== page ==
I always get yelled at by manicurists for the poor state of my cuticles. “When was the last time you got a manicure?” is the question I’ll always hear when I step into the salon. The sad thing is, I’ve been getting them pretty regularly and swear up and down to them that my cuticles are “just like that.” When I went to Red Door Spa recently, the nail tech told me I need to up the ante on moisturizing. She proceeded to apply an exfoliating scrub and paraffin treatment that had my skin glowing. I decided to keep it up, I need to take matters into my own hands…no pun intended.
Thymes had sent me some products and I dug out their Thymes Essential Hand Scrub ($16)
. It had tiny exfoliating beads made from pumice and walnut shells and nestled in a creamy base that smells delicious and does some heavy duty skin renewing. While I felt my skin looked smoother and healthy, after digging through the ingredients though, I was a little surprised.
It contains cleaning agent disodium laureth sulfosuccinate made from a coconut base and moisturizing glycerin
. I was not familiar with saccharomyces ferment, but found the saccharomyces are a family of fungi. It contains live enzymes that help break down odors and is more or less a safe ingredient. That’s all fine and well but the problem I found was that the scrub contains irritants in the from of acrylates copolymer, cocamidopropyl betain
, trisodium ethylenediamine disuccinate and even a fairly strong irritant: sodium hydroxide
. Sodium hydroxide has been classified as “expected to be toxic or harmful” and one or more animal studies show brain and nervous system, metabolic, and sense organ effects at very low doses and there are warnings regarding using this ingredient around the eyes or mouth. This might not be used around either but it still makes me a little hesitant.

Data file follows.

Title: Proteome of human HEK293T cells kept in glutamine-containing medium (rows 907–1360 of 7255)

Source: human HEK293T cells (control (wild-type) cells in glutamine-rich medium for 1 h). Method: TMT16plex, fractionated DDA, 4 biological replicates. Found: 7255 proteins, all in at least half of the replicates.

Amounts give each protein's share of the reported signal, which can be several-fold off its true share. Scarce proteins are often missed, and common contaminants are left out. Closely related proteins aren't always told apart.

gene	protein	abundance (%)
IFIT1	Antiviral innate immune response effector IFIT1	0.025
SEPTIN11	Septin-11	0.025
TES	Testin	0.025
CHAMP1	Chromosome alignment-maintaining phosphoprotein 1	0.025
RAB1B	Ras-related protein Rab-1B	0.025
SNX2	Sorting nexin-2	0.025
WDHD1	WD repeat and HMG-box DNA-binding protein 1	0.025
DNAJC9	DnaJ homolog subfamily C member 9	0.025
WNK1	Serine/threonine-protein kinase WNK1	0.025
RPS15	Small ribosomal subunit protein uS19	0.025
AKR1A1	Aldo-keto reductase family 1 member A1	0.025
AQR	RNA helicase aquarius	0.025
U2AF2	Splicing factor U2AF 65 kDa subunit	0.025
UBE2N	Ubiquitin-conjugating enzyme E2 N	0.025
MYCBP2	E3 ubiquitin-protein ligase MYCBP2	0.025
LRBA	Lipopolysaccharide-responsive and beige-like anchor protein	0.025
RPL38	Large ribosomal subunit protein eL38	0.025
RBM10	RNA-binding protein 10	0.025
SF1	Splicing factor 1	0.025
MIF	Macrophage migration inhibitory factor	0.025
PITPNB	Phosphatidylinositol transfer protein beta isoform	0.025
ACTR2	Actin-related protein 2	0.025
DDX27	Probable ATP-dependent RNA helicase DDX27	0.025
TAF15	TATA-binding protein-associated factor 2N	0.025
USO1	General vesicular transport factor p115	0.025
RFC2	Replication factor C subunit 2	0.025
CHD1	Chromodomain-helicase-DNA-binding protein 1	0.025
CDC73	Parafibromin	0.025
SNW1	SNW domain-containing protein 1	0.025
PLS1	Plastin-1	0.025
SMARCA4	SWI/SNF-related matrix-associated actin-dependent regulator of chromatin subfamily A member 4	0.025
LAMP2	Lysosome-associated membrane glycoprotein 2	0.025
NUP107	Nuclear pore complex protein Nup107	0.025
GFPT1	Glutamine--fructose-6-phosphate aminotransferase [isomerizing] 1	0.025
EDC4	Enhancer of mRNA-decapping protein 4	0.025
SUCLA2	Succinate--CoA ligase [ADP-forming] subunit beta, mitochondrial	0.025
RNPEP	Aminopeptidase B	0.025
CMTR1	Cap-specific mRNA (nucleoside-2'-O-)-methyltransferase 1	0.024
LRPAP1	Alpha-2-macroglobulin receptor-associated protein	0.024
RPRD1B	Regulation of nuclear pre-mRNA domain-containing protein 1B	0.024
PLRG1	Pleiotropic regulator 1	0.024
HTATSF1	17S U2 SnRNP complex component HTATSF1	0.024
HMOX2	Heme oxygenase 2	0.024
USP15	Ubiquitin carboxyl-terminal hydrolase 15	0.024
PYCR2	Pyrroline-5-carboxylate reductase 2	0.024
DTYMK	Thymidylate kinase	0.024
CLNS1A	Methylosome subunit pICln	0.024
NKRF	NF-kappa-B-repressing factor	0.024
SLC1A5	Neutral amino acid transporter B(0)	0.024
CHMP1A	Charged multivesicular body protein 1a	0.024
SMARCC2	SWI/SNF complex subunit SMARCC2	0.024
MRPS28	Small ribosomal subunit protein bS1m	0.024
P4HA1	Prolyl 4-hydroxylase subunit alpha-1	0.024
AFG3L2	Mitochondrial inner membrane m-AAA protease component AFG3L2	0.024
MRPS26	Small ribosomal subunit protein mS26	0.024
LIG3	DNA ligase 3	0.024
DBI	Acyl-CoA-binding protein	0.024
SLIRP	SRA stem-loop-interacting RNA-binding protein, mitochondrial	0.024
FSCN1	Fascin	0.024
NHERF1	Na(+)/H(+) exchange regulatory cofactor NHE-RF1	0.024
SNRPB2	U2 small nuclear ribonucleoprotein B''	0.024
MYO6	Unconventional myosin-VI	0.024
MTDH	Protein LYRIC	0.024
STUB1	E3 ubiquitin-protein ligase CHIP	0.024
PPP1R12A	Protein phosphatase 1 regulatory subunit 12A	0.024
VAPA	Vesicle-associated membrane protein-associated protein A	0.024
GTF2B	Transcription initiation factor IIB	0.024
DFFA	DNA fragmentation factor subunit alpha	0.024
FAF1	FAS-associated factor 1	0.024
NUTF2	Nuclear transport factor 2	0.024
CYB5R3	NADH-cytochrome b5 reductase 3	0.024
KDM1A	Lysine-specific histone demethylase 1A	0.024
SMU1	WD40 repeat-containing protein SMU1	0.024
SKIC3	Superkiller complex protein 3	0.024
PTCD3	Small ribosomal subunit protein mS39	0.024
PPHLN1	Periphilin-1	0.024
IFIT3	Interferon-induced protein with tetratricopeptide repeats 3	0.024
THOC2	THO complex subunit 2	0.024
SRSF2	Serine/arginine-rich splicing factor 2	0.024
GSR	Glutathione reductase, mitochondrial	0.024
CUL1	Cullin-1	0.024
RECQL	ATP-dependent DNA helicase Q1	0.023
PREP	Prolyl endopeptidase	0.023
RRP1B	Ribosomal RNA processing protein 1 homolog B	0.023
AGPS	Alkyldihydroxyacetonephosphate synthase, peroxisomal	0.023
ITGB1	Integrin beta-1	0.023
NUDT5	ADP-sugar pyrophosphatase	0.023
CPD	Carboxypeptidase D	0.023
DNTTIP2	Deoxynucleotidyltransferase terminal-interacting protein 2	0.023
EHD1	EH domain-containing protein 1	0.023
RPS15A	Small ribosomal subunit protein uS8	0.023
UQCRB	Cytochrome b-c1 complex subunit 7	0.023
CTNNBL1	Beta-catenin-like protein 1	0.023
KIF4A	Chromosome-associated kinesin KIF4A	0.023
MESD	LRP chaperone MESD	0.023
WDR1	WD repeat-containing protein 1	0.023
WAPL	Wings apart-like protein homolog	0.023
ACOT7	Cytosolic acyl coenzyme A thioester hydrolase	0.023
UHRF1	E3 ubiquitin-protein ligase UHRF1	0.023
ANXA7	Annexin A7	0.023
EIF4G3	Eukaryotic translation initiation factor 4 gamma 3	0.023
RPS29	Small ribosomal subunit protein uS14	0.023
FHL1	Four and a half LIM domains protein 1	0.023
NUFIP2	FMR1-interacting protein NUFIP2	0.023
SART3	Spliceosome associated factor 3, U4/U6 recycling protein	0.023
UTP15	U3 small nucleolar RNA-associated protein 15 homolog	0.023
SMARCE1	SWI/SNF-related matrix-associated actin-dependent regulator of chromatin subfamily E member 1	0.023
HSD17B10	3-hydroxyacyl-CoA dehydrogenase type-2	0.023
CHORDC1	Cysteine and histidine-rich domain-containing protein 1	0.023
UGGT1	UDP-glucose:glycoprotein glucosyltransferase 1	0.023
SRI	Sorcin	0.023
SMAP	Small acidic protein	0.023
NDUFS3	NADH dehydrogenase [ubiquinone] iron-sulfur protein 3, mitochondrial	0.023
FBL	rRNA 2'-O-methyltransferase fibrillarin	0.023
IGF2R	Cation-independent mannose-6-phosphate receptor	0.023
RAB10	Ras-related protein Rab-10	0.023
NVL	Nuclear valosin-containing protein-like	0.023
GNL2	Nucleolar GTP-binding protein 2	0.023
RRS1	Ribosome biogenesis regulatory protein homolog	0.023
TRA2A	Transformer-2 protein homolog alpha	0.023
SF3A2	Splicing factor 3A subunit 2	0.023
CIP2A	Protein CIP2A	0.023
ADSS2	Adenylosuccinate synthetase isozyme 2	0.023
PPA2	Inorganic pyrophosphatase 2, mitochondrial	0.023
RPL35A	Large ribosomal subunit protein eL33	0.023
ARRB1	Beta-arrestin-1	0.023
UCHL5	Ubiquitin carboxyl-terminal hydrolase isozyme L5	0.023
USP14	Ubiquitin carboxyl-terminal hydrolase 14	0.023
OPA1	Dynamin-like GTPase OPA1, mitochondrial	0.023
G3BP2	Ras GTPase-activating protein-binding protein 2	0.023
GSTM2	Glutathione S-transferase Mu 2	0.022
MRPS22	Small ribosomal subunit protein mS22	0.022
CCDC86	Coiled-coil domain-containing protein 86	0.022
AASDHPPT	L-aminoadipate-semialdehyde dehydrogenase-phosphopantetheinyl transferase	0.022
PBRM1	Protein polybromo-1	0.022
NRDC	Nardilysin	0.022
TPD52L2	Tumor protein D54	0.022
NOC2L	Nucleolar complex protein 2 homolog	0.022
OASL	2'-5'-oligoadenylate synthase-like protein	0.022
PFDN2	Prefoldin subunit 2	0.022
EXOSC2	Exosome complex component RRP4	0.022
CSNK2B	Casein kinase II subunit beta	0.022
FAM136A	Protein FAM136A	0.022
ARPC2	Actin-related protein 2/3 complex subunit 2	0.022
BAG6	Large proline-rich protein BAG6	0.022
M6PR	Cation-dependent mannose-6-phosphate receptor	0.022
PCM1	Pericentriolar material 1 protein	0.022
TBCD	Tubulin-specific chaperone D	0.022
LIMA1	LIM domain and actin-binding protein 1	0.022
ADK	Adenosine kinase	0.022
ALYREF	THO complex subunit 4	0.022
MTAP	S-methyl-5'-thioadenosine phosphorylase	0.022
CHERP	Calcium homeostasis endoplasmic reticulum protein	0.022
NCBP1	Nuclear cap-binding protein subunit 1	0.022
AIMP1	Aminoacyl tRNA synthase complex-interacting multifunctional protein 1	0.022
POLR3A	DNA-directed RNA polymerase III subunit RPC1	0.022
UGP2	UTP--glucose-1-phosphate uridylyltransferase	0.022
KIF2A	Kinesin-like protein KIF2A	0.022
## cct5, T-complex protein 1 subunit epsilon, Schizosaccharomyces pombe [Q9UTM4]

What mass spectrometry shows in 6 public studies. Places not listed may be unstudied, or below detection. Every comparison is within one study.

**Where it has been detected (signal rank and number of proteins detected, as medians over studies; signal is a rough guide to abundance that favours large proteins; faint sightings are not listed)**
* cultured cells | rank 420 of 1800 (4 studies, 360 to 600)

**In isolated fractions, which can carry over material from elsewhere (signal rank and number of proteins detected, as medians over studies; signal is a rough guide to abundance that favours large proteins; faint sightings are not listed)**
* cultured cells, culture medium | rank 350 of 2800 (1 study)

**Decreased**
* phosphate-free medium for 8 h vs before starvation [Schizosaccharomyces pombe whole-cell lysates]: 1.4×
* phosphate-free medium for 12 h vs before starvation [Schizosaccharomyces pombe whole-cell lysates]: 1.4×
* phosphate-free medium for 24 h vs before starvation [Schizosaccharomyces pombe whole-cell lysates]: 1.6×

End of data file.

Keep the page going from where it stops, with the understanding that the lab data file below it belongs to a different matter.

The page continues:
It doesn’t stop there. The scrub also contains phenoxyethanol
, a common cosmetic preservative which the FDA points out “can depress the central nervous system and may cause vomiting and diarrhea”.
While I had thought my test would lead to a cuticle-saving solution, I was taken aback by such a natural-sounding brand as Thymes would include so many ingredients to be cautious about. It’s enough to keep me searching for a better solution.
Water, Sodium Coco-Sulfate¹, Pumice, Disodium Laureth Sulfosuccinate¹, Acrylates Copolymer, Glycerin², Cocamidopropyl Betaine¹, Walnut Shell Powder, Saccharomyces Ferment², Fragrance, Trisodium Ethylenediamine Disuccinate, Citric Acid², Sodium Hydroxide, Hexyl Cinnamal, Hydroxycitronellal, Limonene, Sodium Benzoate, Potassium Sorbate, Phenoxyethanol
Source: ¹Coconut and/or Palm, ²Mixed Plant